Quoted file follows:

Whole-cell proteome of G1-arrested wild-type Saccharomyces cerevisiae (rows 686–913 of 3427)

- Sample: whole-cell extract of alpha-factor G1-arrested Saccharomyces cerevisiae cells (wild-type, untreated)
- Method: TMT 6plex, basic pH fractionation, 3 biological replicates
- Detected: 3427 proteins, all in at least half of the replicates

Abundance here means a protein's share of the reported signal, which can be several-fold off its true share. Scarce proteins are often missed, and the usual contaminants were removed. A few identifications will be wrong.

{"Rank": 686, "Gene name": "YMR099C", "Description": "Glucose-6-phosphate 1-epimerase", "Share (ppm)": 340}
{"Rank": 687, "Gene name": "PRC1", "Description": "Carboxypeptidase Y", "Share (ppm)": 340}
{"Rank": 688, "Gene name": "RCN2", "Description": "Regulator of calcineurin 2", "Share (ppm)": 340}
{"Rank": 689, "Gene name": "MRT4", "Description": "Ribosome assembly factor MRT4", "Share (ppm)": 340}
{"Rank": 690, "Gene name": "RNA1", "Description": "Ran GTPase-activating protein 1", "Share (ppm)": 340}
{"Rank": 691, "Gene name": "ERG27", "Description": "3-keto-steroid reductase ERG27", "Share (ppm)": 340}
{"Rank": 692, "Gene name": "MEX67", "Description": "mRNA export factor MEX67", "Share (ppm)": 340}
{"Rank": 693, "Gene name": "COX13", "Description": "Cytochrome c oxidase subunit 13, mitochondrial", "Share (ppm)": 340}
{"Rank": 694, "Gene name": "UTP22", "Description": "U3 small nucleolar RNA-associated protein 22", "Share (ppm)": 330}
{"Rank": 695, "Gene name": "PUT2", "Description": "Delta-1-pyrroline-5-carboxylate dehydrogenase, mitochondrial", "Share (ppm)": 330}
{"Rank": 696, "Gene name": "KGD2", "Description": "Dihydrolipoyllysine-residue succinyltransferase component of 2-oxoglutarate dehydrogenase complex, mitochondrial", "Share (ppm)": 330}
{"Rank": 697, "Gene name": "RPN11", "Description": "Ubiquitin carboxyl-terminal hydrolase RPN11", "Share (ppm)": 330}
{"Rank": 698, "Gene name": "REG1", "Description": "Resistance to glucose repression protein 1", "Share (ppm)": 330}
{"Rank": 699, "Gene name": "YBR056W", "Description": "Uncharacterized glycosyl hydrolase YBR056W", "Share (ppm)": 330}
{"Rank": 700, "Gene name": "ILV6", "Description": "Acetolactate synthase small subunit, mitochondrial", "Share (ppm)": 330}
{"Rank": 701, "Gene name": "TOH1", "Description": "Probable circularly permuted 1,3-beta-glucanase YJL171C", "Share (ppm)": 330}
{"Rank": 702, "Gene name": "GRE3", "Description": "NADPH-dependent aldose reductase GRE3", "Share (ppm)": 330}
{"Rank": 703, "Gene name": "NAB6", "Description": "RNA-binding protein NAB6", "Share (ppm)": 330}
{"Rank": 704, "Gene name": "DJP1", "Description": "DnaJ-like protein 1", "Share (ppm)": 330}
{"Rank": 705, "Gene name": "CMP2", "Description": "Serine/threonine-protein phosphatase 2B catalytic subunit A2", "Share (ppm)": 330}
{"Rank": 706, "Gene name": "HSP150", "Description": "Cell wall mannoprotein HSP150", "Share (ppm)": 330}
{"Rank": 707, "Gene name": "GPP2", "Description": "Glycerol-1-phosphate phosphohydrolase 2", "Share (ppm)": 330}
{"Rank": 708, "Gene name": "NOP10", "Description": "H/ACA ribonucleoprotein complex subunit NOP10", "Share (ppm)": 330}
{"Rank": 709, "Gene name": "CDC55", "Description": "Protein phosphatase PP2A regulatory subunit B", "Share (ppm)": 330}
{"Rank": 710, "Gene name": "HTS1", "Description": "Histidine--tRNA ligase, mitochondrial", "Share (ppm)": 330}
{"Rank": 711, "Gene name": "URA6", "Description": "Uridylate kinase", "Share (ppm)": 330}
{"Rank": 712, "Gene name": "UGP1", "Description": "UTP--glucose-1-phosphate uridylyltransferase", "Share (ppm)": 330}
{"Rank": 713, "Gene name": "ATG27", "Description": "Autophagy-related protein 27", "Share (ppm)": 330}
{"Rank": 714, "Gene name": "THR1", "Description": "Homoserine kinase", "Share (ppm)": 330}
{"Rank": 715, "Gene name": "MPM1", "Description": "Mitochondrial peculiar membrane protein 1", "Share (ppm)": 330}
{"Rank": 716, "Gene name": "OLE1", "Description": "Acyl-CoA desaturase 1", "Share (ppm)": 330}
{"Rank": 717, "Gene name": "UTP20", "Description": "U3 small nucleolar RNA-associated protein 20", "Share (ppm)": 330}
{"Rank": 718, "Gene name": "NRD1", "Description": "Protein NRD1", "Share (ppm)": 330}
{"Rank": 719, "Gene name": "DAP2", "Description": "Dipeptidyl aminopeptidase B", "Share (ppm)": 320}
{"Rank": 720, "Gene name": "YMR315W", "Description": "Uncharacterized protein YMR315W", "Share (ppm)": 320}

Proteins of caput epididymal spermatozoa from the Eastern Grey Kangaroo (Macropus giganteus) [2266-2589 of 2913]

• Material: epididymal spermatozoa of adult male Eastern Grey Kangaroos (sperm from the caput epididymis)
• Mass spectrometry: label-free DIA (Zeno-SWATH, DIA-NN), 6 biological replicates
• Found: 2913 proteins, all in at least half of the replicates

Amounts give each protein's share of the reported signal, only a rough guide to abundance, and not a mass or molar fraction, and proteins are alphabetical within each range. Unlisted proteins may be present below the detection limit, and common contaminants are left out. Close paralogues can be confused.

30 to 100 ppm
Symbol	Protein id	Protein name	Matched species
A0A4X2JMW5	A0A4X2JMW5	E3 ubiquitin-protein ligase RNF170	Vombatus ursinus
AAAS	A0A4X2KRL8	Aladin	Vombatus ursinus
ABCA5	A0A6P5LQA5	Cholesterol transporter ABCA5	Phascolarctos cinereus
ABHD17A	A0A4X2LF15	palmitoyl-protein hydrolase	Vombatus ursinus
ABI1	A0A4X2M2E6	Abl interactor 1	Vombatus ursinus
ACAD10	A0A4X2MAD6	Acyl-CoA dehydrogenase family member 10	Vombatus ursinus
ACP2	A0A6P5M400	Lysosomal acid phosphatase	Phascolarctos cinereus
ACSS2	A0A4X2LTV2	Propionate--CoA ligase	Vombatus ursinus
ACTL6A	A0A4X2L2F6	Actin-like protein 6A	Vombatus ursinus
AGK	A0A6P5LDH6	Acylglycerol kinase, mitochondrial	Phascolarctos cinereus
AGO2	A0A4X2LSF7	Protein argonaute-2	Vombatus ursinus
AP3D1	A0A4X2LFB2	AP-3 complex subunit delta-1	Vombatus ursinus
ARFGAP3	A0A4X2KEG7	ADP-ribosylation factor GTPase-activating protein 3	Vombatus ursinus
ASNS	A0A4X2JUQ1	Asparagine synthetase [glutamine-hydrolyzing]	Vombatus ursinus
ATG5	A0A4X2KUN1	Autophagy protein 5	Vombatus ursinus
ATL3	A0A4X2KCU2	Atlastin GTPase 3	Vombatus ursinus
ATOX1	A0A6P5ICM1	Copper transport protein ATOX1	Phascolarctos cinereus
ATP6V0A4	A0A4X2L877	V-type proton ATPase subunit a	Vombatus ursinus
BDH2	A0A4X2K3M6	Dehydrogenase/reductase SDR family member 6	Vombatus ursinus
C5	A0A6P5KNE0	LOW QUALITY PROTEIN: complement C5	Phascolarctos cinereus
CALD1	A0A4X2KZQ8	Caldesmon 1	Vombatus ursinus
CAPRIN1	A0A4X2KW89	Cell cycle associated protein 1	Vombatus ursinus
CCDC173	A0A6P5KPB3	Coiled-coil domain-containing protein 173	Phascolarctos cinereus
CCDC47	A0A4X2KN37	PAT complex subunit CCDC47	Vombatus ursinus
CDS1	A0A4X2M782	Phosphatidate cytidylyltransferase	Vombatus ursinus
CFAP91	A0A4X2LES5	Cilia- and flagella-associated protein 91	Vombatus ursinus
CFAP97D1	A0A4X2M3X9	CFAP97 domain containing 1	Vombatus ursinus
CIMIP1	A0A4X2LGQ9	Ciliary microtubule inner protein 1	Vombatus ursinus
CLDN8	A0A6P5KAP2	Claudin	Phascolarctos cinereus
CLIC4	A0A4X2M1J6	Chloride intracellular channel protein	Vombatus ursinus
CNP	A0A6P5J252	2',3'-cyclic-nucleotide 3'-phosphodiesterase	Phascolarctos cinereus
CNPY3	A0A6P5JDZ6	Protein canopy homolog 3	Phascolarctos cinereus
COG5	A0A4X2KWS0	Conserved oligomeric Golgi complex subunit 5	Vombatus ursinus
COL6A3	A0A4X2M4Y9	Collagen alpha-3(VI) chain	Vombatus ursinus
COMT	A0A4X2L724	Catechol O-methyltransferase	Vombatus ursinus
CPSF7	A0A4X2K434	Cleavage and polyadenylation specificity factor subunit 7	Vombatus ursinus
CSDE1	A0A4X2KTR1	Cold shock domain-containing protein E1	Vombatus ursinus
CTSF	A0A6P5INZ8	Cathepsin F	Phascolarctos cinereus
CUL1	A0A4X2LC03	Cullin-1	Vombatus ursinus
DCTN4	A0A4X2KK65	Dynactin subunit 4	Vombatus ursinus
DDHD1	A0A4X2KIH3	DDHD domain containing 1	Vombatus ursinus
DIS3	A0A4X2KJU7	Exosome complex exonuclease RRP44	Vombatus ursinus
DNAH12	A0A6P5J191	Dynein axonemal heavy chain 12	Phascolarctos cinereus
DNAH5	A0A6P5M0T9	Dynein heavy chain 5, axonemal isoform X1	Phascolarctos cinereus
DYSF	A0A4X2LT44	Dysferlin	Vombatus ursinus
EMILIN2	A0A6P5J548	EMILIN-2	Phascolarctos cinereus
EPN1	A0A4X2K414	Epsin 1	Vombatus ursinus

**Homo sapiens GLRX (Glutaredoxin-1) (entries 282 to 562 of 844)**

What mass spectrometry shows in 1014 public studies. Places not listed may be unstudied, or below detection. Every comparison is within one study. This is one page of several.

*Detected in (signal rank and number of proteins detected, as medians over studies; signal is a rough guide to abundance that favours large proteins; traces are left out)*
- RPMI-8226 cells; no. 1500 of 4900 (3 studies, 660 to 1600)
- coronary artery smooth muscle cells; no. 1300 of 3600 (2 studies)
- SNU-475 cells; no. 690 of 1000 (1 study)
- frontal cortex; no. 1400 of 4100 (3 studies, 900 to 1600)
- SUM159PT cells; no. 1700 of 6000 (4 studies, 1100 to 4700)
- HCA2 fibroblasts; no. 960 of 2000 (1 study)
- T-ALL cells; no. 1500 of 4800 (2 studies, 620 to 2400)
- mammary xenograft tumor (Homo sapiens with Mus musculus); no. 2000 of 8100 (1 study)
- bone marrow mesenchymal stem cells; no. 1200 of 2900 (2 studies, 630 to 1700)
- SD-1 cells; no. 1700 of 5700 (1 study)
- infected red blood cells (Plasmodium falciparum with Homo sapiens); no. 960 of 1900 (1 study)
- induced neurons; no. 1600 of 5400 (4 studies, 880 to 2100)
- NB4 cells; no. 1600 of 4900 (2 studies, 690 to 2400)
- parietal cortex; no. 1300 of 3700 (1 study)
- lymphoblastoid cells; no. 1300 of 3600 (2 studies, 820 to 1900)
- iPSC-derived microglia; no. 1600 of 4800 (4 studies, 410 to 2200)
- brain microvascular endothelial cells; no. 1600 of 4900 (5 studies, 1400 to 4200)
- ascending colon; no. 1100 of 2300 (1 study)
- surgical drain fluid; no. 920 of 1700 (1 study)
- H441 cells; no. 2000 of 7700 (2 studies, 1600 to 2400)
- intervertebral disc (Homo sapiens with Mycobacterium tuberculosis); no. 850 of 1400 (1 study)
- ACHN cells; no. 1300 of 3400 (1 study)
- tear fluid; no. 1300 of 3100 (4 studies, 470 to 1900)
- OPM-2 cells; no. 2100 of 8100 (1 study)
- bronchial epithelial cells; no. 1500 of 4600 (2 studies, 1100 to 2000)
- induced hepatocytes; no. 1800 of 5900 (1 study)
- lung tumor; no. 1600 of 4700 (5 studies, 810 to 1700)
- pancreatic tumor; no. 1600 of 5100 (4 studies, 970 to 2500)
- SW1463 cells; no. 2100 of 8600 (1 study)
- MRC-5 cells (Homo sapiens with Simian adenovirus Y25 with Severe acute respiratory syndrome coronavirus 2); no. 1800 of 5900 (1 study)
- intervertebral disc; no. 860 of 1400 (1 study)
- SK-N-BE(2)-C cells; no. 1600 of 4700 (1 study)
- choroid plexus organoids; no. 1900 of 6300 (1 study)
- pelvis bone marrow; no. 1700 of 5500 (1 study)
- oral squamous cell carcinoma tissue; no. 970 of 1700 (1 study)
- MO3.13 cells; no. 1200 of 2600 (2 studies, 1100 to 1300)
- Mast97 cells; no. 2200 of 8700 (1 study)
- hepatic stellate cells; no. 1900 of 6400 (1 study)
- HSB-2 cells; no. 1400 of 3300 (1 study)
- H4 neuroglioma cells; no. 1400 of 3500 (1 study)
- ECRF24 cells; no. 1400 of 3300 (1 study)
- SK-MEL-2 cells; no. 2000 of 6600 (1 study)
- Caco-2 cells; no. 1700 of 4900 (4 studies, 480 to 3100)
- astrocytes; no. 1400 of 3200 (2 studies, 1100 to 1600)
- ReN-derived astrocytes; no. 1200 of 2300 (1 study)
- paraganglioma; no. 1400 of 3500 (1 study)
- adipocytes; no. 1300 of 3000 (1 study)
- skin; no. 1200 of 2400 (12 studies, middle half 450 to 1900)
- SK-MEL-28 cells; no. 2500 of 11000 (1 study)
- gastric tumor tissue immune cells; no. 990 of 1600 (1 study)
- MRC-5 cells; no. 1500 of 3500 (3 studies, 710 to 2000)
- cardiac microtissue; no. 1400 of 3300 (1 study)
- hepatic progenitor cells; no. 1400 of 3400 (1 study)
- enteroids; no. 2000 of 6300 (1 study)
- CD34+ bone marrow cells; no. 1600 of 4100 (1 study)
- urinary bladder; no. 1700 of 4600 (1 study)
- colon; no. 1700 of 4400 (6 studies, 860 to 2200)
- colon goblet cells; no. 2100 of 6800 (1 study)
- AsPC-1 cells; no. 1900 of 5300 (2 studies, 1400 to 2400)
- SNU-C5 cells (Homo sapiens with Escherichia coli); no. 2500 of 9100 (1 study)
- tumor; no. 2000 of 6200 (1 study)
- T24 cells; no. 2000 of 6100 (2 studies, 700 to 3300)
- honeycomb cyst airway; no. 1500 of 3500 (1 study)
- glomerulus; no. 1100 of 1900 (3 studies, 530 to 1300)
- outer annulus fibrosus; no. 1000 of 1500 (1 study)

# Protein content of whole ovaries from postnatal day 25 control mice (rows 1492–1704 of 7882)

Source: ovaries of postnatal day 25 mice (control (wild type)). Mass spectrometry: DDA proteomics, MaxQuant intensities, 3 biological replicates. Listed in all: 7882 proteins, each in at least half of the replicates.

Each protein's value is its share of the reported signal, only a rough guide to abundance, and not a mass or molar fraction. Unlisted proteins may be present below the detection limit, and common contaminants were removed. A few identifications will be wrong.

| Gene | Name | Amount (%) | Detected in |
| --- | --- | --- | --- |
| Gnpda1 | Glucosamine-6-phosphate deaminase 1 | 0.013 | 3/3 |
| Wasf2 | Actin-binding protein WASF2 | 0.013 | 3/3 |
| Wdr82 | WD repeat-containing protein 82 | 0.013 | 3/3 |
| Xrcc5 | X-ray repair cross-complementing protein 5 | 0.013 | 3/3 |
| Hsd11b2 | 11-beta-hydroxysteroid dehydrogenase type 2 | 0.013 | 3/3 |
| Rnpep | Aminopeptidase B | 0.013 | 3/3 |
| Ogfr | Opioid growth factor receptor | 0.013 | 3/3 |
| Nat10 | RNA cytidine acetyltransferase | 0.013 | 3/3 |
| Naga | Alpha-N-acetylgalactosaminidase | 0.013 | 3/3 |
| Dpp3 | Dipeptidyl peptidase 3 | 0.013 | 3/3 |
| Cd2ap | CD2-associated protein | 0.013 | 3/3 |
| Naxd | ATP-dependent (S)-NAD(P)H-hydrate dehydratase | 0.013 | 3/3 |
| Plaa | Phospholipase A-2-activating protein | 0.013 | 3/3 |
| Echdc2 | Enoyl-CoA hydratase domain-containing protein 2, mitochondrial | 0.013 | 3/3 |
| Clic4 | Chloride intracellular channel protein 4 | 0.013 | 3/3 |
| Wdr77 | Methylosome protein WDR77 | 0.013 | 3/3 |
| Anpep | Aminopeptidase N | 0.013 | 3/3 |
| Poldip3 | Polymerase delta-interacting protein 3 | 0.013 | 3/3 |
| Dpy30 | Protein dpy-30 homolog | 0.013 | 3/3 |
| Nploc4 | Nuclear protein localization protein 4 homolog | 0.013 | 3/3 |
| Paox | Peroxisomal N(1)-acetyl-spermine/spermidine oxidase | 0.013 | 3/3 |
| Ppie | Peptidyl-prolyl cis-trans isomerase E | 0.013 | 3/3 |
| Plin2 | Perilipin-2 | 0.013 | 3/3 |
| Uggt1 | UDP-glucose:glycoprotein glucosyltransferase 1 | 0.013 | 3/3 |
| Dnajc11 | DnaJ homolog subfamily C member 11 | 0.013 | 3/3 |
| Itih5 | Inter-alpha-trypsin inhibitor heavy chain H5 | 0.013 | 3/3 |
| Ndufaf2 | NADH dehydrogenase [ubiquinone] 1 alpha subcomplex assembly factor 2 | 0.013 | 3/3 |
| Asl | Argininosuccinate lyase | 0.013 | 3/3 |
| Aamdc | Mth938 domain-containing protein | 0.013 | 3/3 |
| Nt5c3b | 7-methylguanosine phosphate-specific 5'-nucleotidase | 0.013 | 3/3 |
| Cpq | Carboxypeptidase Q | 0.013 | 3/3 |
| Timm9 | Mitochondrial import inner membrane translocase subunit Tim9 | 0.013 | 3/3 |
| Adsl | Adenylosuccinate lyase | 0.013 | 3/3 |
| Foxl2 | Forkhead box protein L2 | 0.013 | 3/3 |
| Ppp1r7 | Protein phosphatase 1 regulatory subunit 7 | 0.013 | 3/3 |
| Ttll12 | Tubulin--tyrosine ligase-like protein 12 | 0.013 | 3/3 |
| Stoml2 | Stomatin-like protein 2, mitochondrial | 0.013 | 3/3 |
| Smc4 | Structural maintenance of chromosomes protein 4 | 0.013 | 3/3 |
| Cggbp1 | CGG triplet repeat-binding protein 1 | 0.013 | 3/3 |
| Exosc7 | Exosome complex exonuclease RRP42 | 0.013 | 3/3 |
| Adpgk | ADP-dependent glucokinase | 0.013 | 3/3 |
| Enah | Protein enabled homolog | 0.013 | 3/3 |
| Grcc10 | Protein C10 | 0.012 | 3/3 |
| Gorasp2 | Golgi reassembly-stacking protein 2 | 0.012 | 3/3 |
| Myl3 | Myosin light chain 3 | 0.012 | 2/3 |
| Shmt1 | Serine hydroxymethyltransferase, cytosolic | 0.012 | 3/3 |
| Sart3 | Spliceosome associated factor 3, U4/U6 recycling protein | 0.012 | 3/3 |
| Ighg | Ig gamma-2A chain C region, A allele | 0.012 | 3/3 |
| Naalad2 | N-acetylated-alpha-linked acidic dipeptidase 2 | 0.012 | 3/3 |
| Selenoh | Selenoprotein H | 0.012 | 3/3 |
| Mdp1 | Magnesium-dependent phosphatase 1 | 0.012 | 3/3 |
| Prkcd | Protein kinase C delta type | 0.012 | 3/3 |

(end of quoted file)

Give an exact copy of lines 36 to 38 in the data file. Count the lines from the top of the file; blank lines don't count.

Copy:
{"Rank": 716, "Gene name": "OLE1", "Description": "Acyl-CoA desaturase 1", "Share (ppm)": 330}
{"Rank": 717, "Gene name": "UTP20", "Description": "U3 small nucleolar RNA-associated protein 20", "Share (ppm)": 330}
{"Rank": 718, "Gene name": "NRD1", "Description": "Protein NRD1", "Share (ppm)": 330}